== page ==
Trump team ‘not go­ing to rush’ Cabi­net picks

Jamaica Gleaner - - INTERNATIONAL NEWS -

WASH­ING­TON (AP): SPOKESMAN for United States Pres­i­den­t­elect Don­ald Trump said the tran­si­tion team is “not go­ing to rush” to put for­ward po­ten­tial Cabi­net se­lec­tions.

Ja­son Miller said yes­ter­day that Trump’s team wants to

Afeel con­fi­dent that their choices will be able to be con­firmed by the Se­nate and can im­ple­ment the pres­i­den­t­elect’s vi­sion.

Miller told re­porters at Trump Tower in New York City that Pres­i­dent Barack Obama did not have “his en­tire Cabi­net formed within the first week” af­ter his elec­tion in 2008.

He said the tran­si­tion team has a “very solid plan” and that they were tak­ing a “me­thod­i­cal ap­proach” to fill­ing Trump’s Cabi­net and White House.

Mean­while, more than 300 US busi­nesses have signed a Don­ald Trump

state­ment calling on Trump to sup­port the Paris Agree­ment on cli­mate change — in­clud­ing Gen­eral Mills, eBay, In­tel, Unilever, and dozens of other For­tune 500 com­pa­nies.

Their state­ment reads in part: Clouds hang over the bank­ing dis­trict as pi­geons fly by in Frank­furt, Ger­many, on a rainy Wed­nes­day, yes­ter­day. “im­ple­ment­ing the Paris Agree­ment will en­able and en­cour­age busi­nesses and in­vestors to turn the bil­lions of dol­lars in ex­ist­ing low-car­bon in­vest­ments into the tril­lions of dol­lars the world needs to bring clean en­ergy and pros­per­ity to all.”

The state­ment is ad­dressed to Trump, Obama and mem­bers of Con­gress. It calls on elected US of­fi­cials to main­tain the coun­try’s pol­icy and fi­nan­cial com­mit­ments to lower car­bon emis­sions.

Lara Birkes, chief sus­tain­abil­ity of­fi­cer of Hewlett Packard En­ter­prise, said: “the Paris Agree­ment was a vi­tal step for­ward, but its power is in our col­lec­tive ac­tion.” PARIS (AP): DON­ALD TRUMP’S elec­tion in the US has given a new boost to con­ser­va­tive lead­ers in what may be the next ma­jor pop­ulist bat­tle­ground, France, where far­right leader Ma­rine Le Pen is con­vinced that her an­ti­im­mi­gra­tion, anti-Is­lam views can lead her to the pres­i­dency in five months.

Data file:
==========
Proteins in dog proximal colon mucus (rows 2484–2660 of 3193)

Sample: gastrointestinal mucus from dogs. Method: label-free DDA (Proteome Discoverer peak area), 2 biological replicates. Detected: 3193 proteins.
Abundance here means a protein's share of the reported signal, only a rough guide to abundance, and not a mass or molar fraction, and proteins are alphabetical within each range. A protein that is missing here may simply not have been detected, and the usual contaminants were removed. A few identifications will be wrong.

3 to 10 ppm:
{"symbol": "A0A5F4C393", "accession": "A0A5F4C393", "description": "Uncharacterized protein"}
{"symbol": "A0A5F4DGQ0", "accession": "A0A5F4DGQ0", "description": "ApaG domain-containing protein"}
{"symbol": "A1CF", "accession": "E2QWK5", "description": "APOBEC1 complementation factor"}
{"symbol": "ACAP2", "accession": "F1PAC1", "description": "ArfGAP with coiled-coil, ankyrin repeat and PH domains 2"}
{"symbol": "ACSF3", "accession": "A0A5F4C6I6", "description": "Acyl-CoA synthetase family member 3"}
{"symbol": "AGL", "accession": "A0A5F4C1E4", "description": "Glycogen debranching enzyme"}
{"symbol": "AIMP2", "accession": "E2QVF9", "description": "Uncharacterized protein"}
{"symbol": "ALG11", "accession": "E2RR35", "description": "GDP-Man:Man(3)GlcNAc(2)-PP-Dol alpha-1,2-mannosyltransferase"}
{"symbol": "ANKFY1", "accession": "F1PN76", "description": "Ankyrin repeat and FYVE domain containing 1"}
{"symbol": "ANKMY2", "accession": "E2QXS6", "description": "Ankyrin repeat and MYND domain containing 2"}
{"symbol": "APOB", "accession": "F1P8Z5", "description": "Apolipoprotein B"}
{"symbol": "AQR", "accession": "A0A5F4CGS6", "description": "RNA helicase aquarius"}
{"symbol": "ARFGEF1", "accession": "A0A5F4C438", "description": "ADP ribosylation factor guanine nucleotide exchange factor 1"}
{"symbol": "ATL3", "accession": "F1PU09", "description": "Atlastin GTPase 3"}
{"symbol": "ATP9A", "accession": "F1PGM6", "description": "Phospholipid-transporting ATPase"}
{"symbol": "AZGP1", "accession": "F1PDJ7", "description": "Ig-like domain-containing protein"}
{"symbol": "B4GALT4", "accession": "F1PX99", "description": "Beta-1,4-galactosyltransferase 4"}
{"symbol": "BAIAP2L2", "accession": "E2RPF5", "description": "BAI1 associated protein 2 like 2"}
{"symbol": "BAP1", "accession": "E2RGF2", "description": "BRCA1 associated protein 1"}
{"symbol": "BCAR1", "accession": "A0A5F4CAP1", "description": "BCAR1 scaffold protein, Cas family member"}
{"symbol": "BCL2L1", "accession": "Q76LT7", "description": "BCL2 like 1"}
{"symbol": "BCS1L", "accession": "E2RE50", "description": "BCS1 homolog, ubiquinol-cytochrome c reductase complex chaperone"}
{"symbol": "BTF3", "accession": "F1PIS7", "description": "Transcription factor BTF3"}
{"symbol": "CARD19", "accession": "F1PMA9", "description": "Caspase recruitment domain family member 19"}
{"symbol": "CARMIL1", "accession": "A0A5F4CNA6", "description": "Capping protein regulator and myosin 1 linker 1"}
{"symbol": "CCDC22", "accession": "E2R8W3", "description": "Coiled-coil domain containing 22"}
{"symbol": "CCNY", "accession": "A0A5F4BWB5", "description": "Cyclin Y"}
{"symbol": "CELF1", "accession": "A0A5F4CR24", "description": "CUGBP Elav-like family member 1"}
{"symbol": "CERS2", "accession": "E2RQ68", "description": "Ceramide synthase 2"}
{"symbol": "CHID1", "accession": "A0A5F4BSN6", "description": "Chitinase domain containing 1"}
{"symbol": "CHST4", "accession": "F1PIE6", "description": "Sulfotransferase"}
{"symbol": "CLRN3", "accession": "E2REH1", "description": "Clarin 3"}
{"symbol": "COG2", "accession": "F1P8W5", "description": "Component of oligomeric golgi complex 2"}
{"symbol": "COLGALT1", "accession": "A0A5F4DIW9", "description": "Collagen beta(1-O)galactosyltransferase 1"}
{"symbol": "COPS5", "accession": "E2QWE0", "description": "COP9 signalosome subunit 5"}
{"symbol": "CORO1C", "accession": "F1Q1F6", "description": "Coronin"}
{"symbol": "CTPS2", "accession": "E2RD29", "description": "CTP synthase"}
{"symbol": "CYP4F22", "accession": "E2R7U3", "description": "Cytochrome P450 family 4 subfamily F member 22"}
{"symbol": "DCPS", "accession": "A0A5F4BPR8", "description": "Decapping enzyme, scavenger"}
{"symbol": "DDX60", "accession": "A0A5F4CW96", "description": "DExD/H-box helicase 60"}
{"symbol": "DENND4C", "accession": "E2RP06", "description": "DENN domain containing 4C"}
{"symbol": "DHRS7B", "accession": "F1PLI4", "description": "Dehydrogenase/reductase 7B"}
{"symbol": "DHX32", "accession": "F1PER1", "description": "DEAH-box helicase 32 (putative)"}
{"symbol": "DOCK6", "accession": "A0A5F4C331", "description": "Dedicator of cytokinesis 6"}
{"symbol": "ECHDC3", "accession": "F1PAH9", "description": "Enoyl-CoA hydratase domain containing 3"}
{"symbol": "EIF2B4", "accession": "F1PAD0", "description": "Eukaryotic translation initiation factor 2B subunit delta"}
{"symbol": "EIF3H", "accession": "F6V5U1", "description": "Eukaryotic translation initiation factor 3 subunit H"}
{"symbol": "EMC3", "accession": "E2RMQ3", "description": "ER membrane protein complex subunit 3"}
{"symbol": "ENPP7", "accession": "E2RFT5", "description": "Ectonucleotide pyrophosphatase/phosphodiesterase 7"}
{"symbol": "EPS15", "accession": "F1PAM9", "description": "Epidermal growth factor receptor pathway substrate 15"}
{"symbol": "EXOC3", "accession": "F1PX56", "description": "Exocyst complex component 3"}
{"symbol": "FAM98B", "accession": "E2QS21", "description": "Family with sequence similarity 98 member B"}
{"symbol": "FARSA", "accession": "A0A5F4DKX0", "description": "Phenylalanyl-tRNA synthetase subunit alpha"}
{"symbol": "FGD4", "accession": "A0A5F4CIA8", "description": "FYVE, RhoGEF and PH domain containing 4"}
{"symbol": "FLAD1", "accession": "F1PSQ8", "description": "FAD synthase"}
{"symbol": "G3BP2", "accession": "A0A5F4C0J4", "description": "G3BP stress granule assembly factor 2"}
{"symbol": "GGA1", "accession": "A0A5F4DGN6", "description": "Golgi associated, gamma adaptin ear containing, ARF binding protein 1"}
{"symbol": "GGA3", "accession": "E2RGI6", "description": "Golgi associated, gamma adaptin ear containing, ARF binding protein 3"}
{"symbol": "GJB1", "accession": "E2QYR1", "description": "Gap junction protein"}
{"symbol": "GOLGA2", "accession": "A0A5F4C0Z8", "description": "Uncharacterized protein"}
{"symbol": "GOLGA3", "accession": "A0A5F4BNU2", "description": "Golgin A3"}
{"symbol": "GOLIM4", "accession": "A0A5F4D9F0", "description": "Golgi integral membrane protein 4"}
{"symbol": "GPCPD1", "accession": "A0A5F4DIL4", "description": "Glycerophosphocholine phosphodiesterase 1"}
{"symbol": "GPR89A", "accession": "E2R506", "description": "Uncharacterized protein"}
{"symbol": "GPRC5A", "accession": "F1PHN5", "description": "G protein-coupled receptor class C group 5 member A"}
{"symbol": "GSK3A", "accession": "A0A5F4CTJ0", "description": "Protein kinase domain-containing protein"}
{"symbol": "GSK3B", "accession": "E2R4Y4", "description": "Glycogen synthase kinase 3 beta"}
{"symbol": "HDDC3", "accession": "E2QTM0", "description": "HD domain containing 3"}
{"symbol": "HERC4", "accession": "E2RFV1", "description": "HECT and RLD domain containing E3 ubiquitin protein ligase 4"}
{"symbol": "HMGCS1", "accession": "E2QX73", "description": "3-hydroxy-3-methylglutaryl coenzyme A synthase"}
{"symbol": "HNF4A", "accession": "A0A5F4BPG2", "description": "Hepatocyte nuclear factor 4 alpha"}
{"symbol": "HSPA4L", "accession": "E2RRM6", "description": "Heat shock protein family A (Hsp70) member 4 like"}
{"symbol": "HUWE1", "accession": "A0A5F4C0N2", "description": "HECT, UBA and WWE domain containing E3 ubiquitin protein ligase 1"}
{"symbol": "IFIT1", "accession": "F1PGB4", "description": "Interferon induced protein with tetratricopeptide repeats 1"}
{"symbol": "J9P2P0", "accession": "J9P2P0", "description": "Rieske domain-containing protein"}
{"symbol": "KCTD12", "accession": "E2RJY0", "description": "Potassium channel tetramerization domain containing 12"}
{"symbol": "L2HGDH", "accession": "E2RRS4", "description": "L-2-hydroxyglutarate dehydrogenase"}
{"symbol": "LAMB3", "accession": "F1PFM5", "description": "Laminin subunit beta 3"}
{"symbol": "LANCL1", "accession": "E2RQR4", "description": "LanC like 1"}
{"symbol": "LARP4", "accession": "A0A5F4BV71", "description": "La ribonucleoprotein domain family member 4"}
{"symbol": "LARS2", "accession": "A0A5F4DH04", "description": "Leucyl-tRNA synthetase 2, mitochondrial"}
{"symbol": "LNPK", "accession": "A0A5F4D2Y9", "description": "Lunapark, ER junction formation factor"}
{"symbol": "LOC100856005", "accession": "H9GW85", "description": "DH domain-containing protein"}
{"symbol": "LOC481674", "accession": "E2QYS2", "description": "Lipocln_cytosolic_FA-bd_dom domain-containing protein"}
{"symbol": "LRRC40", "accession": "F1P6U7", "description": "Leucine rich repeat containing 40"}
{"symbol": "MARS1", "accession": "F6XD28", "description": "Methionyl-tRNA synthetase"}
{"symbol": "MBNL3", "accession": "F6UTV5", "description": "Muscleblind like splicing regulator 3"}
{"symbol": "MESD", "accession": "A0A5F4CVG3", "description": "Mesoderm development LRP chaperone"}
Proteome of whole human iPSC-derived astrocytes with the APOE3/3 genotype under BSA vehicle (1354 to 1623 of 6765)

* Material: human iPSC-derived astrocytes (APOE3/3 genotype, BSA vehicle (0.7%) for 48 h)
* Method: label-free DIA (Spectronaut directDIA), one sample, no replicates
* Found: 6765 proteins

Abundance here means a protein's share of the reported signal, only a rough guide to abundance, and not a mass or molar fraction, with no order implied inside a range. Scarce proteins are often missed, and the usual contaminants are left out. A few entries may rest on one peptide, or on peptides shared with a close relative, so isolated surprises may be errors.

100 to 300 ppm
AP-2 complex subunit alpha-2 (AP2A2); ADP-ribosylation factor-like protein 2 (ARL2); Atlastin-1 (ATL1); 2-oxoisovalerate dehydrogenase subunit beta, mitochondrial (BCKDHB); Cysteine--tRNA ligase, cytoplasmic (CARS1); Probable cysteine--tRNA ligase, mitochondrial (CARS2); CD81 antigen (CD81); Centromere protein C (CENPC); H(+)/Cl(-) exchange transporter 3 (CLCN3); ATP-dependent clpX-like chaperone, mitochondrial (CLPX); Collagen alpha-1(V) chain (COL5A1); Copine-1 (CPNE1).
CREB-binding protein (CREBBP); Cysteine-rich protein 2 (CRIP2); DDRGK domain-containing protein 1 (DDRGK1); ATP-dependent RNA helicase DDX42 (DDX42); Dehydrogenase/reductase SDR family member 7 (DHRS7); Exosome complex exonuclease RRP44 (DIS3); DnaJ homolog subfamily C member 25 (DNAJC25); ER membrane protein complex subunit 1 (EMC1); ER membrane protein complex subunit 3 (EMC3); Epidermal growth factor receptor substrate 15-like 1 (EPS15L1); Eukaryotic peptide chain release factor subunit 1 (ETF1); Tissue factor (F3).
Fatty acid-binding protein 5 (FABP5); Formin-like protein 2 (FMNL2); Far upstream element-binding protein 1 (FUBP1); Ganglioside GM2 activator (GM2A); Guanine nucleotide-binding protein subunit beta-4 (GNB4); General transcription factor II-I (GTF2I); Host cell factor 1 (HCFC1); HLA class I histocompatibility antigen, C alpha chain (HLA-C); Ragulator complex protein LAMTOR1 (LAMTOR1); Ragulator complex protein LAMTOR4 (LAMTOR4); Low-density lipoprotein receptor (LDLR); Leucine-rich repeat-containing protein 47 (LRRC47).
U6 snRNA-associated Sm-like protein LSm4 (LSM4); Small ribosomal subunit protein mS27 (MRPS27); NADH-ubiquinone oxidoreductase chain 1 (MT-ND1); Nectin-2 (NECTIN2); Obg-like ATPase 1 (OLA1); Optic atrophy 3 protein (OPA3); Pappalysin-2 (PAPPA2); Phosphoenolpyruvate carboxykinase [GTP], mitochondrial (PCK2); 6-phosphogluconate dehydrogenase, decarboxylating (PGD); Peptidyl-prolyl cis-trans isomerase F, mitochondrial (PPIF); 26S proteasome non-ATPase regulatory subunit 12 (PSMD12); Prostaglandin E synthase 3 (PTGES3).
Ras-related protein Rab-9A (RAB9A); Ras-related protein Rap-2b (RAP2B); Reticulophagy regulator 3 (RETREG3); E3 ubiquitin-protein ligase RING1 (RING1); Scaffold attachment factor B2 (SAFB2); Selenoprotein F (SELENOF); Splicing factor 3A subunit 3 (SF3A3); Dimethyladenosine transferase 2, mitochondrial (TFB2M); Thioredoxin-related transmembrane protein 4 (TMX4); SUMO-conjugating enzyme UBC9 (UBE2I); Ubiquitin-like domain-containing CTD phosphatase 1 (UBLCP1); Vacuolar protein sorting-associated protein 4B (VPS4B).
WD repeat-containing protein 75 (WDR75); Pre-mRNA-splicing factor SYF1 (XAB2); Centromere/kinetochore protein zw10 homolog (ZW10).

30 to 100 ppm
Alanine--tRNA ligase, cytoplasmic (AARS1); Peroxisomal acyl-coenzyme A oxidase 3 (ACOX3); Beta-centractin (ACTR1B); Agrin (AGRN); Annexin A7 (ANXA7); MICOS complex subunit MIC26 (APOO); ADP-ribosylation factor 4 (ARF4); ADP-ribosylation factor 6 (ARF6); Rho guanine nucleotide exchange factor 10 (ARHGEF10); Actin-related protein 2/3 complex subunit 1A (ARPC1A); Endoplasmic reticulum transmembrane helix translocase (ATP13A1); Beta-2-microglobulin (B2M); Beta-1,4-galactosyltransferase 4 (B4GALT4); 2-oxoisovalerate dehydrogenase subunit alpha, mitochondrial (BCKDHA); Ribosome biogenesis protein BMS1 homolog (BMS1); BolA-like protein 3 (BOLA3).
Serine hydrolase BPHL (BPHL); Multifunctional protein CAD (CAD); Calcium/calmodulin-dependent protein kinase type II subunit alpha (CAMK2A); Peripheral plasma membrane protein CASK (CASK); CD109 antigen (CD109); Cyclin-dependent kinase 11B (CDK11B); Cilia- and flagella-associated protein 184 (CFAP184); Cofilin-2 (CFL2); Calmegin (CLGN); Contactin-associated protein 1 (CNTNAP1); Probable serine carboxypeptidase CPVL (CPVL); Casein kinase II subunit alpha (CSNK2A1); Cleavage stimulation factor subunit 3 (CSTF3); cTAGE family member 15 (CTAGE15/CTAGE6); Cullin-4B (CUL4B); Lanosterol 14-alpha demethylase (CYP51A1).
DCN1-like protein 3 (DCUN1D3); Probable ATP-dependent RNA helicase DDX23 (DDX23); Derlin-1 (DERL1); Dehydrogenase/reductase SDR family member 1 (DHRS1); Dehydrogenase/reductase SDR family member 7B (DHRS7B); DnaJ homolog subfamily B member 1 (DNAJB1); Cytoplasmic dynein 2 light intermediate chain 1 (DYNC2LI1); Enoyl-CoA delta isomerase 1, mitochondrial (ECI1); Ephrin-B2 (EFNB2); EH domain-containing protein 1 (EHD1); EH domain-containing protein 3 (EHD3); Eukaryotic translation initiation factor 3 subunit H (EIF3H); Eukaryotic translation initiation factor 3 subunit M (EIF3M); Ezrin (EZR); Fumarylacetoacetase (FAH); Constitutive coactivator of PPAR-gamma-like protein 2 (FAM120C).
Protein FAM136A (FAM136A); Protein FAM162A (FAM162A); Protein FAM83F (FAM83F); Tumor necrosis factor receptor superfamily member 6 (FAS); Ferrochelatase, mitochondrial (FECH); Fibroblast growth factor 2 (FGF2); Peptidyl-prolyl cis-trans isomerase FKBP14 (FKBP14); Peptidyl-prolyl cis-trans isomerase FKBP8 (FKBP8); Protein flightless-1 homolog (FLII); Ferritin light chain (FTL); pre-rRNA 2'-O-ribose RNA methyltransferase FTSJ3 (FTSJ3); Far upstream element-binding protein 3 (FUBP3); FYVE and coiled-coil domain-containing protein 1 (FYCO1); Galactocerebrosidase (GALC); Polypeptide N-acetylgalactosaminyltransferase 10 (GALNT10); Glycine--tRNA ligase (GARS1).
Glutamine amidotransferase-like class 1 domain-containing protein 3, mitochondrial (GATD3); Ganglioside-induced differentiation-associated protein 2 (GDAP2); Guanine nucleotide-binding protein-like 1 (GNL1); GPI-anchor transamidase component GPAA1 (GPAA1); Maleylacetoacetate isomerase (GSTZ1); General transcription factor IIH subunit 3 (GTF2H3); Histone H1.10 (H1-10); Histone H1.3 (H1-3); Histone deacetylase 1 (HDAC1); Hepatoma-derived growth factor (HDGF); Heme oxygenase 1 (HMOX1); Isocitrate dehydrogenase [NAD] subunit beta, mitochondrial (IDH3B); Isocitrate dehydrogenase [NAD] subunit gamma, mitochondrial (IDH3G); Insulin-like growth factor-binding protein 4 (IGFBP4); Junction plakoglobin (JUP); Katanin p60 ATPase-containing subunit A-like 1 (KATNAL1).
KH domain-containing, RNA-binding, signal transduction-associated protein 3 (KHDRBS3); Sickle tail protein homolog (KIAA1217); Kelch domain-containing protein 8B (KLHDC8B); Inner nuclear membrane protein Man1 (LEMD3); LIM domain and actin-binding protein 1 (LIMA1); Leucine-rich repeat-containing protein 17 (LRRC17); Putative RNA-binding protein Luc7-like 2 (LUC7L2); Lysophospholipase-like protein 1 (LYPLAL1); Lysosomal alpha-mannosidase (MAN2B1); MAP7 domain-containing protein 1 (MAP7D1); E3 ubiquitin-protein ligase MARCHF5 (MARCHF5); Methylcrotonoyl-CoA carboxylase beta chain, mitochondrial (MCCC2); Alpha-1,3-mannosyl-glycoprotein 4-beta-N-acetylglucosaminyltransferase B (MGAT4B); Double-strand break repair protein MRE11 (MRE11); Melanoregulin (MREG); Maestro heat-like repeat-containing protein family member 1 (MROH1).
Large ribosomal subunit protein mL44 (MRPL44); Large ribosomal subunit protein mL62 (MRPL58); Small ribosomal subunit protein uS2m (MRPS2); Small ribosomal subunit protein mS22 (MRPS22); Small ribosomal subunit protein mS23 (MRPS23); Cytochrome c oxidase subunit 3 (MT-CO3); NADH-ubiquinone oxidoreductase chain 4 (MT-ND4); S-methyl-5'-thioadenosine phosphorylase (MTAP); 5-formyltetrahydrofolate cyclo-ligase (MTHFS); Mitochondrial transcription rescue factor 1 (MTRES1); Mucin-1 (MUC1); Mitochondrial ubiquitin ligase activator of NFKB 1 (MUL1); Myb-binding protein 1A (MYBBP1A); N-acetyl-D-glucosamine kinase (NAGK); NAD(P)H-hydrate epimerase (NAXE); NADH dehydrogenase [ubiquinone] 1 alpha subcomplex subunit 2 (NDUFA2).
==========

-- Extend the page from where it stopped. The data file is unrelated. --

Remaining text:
For­mer Pres­i­dent Ni­co­las Sarkozy, run­ning to get his job back, said that Trump’s elec­tion shows that politi­cians must lis­ten to “the wrath of the peo­ple.

“Mr Trump wants to de­fend Amer­i­can in­ter­ests? Fine, I want to de­fend French in­ter­ests and those of Europe. What Amer­i­cans al­low them­selves, why should we refuse that for France?” Sarkozy said in a rally in the south­ern city of Nice on Tues­day night.

Sarkozy is fac­ing tough com­pe­ti­tion in his party’s two-round pri­mary that starts Sun­day. Polls have re­peat­edly placed him be­hind ex-Prime Min­is­ter Alain Juppe.

An­other ma­jor con­tender, for­mer Prime Min­is­ter François Fil­lon, is gain­ing pop­u­lar­ity as he also presents him­self as an al­ter­na­tive to Sarkozy.

CREDIT IN PUB­LIC OPIN­ION

Lu­cas Moulin, a 19-yearold sup­porter of Sarkozy who at­tended his Nice rally, told The As­so­ci­ated Press that Trump’s vic­tory can give his pre­ferred can­di­date “strength and credit in pub­lic opin­ion.

“He presents him­self as an anti-sys­tem can­di­date, with an anti-elite speech, like Trump, who won,” Moulin said.

Sarkozy is cam­paign­ing on some of Le Pen’s favourite is­sues, in­clud­ing strong anti-im­mi­gra­tion and se­cu­rity mea­sures, in the hope to at­tract votes from the far-right.

All re­cent polls sug­gest that Le Pen could reach the fi­nal run of the two-round pres­i­den­tial elec­tion next year. The same polls also in­di­cate that in the end, she would lose to any ma­jor con­tender from the right or from the left.

PHOTO BY AP/ MICHAEL PROBST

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